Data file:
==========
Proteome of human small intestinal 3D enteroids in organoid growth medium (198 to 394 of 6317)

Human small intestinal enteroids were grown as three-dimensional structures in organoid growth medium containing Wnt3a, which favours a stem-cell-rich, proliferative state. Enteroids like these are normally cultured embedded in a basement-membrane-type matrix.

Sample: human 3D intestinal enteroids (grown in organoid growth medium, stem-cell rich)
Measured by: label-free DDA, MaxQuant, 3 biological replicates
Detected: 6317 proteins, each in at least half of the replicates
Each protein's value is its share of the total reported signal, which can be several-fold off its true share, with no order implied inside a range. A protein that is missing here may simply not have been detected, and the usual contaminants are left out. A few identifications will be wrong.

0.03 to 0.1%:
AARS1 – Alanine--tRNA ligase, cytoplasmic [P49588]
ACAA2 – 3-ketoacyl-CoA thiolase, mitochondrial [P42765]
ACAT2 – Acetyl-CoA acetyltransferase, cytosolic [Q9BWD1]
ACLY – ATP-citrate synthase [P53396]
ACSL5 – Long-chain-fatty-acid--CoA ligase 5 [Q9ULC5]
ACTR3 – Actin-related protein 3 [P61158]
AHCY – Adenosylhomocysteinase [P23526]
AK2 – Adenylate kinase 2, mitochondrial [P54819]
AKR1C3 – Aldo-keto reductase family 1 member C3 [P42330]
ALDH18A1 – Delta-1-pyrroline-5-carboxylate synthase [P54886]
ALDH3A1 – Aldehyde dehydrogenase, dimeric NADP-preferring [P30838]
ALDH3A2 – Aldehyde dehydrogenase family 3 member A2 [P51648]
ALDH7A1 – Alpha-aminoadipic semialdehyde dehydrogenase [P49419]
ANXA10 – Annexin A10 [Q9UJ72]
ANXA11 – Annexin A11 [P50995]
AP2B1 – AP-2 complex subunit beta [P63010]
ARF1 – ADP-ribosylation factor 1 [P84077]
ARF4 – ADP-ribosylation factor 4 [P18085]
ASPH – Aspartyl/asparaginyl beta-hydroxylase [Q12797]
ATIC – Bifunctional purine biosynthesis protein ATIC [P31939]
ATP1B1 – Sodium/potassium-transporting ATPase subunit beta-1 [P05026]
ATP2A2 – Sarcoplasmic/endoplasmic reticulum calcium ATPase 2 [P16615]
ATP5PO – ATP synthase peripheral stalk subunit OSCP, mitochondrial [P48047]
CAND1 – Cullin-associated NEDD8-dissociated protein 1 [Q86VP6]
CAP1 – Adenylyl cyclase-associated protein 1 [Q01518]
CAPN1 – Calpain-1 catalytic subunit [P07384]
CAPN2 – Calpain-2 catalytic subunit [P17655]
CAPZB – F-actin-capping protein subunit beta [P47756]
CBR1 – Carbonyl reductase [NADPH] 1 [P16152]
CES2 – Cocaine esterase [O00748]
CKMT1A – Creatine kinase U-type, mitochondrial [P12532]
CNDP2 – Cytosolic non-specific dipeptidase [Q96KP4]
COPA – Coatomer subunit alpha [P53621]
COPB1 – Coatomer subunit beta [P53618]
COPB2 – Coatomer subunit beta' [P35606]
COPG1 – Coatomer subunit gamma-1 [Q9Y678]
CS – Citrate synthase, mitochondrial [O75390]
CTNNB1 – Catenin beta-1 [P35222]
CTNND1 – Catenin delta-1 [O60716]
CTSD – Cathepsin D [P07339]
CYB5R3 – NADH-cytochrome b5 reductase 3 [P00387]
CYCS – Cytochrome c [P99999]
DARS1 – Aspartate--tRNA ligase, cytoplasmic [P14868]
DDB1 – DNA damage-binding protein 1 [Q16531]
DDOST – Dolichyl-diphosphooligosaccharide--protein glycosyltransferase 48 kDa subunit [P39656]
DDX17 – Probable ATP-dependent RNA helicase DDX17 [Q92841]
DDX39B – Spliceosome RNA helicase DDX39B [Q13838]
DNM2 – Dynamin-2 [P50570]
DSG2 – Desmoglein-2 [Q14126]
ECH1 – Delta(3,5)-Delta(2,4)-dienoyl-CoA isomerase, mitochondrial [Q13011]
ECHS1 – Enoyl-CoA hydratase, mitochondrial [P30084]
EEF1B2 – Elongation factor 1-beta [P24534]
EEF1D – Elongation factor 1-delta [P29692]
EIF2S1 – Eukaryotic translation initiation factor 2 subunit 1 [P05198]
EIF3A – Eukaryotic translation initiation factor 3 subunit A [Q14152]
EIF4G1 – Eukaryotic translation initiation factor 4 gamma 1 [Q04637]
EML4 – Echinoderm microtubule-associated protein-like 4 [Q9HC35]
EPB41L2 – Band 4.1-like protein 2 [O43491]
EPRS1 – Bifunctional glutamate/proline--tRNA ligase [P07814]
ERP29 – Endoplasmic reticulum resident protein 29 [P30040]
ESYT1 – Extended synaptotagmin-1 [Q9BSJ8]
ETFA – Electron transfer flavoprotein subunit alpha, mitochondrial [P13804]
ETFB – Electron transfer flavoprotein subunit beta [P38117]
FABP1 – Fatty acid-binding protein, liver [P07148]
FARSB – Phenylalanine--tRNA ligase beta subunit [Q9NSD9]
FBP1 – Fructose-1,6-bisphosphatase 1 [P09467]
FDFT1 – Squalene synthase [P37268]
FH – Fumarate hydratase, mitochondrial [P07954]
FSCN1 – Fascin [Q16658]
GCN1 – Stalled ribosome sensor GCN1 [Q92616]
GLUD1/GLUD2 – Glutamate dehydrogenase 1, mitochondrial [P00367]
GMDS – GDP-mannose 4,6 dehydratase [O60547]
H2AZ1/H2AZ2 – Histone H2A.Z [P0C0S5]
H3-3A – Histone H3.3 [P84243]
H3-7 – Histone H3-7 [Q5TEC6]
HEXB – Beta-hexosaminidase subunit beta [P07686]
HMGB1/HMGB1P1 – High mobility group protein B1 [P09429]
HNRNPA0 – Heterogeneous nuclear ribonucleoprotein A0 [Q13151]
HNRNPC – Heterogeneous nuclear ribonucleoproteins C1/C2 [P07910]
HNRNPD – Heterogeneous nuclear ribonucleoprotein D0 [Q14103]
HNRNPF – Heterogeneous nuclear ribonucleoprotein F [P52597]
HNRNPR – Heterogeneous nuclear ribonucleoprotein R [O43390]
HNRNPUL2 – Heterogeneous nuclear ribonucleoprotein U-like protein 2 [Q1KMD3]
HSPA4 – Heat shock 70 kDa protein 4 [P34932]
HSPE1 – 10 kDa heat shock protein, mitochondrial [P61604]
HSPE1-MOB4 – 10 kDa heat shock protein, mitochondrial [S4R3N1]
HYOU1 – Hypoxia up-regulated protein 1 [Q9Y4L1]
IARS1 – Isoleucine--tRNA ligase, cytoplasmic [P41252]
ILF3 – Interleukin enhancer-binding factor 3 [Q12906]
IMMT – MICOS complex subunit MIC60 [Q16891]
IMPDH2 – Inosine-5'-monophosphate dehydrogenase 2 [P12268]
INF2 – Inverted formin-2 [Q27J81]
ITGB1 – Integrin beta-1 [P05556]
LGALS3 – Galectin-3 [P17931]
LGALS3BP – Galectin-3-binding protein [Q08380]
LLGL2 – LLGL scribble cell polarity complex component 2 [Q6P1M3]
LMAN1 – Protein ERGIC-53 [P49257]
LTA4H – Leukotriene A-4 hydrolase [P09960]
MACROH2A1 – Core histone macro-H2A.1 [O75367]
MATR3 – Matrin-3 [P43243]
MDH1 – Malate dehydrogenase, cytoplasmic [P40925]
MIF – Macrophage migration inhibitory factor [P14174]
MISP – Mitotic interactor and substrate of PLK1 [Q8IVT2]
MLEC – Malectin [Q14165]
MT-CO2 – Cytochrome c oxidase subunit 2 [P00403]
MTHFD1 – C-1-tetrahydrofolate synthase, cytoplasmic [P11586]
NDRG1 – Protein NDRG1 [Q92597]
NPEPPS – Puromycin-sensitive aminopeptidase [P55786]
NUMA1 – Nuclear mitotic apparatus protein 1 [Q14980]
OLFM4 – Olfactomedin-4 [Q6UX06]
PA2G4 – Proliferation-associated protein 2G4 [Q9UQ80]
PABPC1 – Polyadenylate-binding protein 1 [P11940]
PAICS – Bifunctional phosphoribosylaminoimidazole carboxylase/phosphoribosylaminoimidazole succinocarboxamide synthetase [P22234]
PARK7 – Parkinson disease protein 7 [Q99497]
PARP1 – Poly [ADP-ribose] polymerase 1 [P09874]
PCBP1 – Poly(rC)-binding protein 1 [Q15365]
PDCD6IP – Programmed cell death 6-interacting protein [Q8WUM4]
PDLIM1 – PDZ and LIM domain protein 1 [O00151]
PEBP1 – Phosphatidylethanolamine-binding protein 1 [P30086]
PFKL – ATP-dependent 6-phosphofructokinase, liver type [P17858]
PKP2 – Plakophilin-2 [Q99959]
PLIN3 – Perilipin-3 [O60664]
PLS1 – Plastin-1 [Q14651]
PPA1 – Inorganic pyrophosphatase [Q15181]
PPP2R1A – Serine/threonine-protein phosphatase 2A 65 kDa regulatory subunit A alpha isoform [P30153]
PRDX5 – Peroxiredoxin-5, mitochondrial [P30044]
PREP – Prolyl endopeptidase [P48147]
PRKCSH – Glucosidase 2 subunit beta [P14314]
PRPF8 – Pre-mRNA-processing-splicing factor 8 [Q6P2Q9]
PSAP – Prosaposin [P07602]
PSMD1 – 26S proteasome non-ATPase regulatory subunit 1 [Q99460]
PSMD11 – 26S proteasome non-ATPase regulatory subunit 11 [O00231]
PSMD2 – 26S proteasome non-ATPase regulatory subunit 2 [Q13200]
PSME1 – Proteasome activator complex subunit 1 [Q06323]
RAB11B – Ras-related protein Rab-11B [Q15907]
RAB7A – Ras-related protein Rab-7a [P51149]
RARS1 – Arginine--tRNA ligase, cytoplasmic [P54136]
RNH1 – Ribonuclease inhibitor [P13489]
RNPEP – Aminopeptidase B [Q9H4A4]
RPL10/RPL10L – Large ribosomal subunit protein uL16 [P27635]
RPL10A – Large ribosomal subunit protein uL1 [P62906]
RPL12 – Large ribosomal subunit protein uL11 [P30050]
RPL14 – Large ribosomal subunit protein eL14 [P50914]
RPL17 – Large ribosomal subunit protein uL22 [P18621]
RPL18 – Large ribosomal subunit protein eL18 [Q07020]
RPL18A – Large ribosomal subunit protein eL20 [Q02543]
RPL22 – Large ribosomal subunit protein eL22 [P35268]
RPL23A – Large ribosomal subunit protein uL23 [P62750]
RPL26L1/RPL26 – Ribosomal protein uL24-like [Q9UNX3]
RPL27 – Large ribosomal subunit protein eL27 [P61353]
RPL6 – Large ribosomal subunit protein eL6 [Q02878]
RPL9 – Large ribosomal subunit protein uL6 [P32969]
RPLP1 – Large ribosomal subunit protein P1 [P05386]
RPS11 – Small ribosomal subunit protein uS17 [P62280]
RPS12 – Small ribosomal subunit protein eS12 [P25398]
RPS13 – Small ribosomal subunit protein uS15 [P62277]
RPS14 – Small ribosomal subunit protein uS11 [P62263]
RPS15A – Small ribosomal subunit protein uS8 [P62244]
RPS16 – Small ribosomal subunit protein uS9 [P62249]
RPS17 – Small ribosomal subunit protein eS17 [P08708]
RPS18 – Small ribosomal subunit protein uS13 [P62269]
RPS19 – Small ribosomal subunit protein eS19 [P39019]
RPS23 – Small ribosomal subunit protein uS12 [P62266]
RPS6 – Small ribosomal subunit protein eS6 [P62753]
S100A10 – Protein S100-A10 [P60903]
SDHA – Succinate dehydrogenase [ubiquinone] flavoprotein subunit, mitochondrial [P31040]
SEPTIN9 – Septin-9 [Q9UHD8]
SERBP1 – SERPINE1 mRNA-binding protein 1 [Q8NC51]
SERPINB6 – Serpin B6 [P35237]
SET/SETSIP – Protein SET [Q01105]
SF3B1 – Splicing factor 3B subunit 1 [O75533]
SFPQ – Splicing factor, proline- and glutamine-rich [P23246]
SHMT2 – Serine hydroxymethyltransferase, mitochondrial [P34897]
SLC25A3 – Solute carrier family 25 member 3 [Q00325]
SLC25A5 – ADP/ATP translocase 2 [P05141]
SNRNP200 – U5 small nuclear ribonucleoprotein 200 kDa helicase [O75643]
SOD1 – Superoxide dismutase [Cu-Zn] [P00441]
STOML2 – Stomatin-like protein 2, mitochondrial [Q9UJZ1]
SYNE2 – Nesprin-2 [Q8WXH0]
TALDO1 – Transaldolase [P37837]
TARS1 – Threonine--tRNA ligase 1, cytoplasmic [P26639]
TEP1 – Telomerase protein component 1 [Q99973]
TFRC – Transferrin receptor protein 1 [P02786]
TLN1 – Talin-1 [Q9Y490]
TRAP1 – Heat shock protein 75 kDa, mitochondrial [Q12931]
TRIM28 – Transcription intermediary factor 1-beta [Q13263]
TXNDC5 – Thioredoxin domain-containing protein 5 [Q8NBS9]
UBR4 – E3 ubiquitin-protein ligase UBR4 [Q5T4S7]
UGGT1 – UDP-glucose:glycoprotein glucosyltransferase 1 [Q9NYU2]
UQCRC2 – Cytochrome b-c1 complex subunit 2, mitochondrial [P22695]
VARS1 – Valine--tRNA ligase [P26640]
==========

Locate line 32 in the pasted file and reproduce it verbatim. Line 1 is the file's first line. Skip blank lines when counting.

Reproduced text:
CAP1 – Adenylyl cyclase-associated protein 1 [Q01518]